Sunday, January 16, 2022

Sidecar Sunday



Off to a new home

 One 1944 South Bend 9" toolroom lathe with three foot bed, disassembled and up out of the basement. Very heavy cast iron stand included. Bottom, #158844 is a good looking and good working unit.

Saturday, January 15, 2022

Boeing 247

When Boeing introduced the 247 in 1933 as a larger 14 passenger airlines, a preliminary design review by airline pilots did not go well, the pilots thought there weren't enough airports with long enough runways, that the engines made too much power and unanimously recommended it be reduced in size. It was reluctantly redesigned as a smaller craft with a capacity of 10 passengers. The aircraft shown is an early model with the forward sloped windshield, designed to eliminate the glare from the instruments. However, it instead reflected the glare from outside lights making landing and taxiing at night difficult. 

It was an advanced airplane, faster than the top of the one US fighter planes but when the 21 passenger Douglas DC3 appeared two years later, the 247 was obsolete.  With this many passengers, the flight could be profitable on passenger fares alone, no need to carry additional freight, mail, etc. Only 75 247s were built.


Friday, January 14, 2022

Aerial timetables


Motom- with fashion model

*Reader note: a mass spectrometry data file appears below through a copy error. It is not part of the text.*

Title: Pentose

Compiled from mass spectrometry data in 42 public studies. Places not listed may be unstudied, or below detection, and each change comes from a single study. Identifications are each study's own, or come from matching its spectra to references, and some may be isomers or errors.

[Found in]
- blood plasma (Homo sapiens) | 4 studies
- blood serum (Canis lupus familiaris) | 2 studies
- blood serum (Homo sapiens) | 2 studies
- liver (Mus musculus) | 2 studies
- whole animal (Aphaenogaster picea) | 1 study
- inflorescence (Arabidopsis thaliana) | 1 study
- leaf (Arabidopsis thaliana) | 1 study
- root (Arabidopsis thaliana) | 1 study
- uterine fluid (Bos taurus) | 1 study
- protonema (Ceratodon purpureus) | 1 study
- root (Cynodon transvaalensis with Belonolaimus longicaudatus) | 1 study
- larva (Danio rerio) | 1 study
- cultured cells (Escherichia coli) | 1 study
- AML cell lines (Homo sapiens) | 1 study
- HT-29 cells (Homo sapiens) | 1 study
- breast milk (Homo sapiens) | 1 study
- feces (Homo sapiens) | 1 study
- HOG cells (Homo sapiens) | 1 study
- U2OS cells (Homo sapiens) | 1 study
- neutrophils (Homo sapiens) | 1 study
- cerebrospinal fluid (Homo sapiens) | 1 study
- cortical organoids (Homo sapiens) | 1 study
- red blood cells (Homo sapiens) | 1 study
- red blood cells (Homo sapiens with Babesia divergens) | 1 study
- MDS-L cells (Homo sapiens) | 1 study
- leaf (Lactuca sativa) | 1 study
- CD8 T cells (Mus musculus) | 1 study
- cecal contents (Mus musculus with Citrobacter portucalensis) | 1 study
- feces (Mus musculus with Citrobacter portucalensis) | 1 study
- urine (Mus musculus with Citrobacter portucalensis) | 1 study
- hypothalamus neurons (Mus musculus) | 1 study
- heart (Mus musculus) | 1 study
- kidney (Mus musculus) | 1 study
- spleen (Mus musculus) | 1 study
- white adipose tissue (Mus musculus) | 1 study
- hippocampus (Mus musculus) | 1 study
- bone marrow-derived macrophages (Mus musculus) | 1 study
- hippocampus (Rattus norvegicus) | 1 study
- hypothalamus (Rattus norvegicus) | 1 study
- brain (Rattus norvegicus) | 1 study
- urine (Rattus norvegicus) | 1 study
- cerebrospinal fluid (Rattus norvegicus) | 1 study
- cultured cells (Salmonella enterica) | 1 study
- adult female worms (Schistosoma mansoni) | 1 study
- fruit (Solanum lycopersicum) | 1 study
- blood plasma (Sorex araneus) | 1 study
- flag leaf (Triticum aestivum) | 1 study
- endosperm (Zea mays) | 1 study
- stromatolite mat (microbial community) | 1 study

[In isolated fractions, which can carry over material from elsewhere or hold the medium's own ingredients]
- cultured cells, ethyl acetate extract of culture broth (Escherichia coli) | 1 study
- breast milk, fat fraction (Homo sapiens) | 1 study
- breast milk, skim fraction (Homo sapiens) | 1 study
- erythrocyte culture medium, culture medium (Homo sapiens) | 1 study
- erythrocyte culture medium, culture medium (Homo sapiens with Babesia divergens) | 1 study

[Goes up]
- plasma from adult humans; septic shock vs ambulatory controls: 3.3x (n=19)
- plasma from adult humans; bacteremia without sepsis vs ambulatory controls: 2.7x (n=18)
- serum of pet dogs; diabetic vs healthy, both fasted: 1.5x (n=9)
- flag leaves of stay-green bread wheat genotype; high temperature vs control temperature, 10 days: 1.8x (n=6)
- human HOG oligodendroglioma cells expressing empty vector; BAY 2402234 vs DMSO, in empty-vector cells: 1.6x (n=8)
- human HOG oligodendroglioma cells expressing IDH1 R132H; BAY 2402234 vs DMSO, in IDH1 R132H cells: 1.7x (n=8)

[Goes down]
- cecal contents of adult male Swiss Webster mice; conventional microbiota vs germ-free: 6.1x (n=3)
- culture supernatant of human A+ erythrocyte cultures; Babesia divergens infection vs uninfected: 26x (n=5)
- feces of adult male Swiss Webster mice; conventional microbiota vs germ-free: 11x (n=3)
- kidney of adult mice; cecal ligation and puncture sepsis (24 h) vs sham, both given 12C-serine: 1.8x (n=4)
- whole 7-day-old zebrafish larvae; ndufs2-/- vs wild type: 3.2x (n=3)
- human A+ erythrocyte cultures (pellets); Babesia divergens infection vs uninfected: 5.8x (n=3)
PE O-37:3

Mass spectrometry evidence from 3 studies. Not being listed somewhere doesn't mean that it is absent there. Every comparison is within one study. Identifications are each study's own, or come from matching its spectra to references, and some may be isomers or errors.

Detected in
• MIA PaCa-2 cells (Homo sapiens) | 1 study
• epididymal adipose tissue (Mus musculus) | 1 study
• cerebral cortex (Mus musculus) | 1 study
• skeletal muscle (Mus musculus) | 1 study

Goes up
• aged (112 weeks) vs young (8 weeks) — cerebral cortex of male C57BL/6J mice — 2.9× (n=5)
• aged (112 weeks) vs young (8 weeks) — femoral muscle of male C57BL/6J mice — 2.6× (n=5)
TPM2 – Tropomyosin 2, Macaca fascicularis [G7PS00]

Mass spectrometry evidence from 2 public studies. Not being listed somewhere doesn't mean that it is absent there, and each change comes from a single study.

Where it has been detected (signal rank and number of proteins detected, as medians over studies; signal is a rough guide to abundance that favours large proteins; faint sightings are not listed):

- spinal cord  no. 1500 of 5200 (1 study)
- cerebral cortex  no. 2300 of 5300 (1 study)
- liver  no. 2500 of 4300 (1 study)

Someone sent me this pamphlet for a 48cc Motom moped, an interesting postwar design, unfortunately, not quite clear enough to attempt to translate the Italian text, but that's what the internet is for.   Fortuitously, a few days later I found the picture below of a very happy girl with her Motom 48. 
More here.

Sheldon's EMU

Thursday, January 13, 2022

End of an era, RM125

 Not the most attractive of the RM125s, this was the last year for the aircooled engine and the last year before the addition of the Full Floater suspension. Suzuki had won every 125 Motocross World Championship up till that point (4 of them), the 125 class had only started in 1975. Suzuki continued its winning streak for another 5 years, losing to Cagiva in 1985.

 Which year was the best looking? My vote goes to the RM125A.

Cars in the 'hood, LTD Crown Victoria

I was going to categorize this as an unlikely survivor, but it looks too well kept and loved for that... Complete with fold-down hood ornament. These cars are so square! 


Wednesday, January 12, 2022

Wallis hub center steering

Although hub steering was not a new idea (the Ner A Car was a couple of years earlier) when George Wallis set to designing a better front end for motorcycles, he made a number of improvements and patented his system.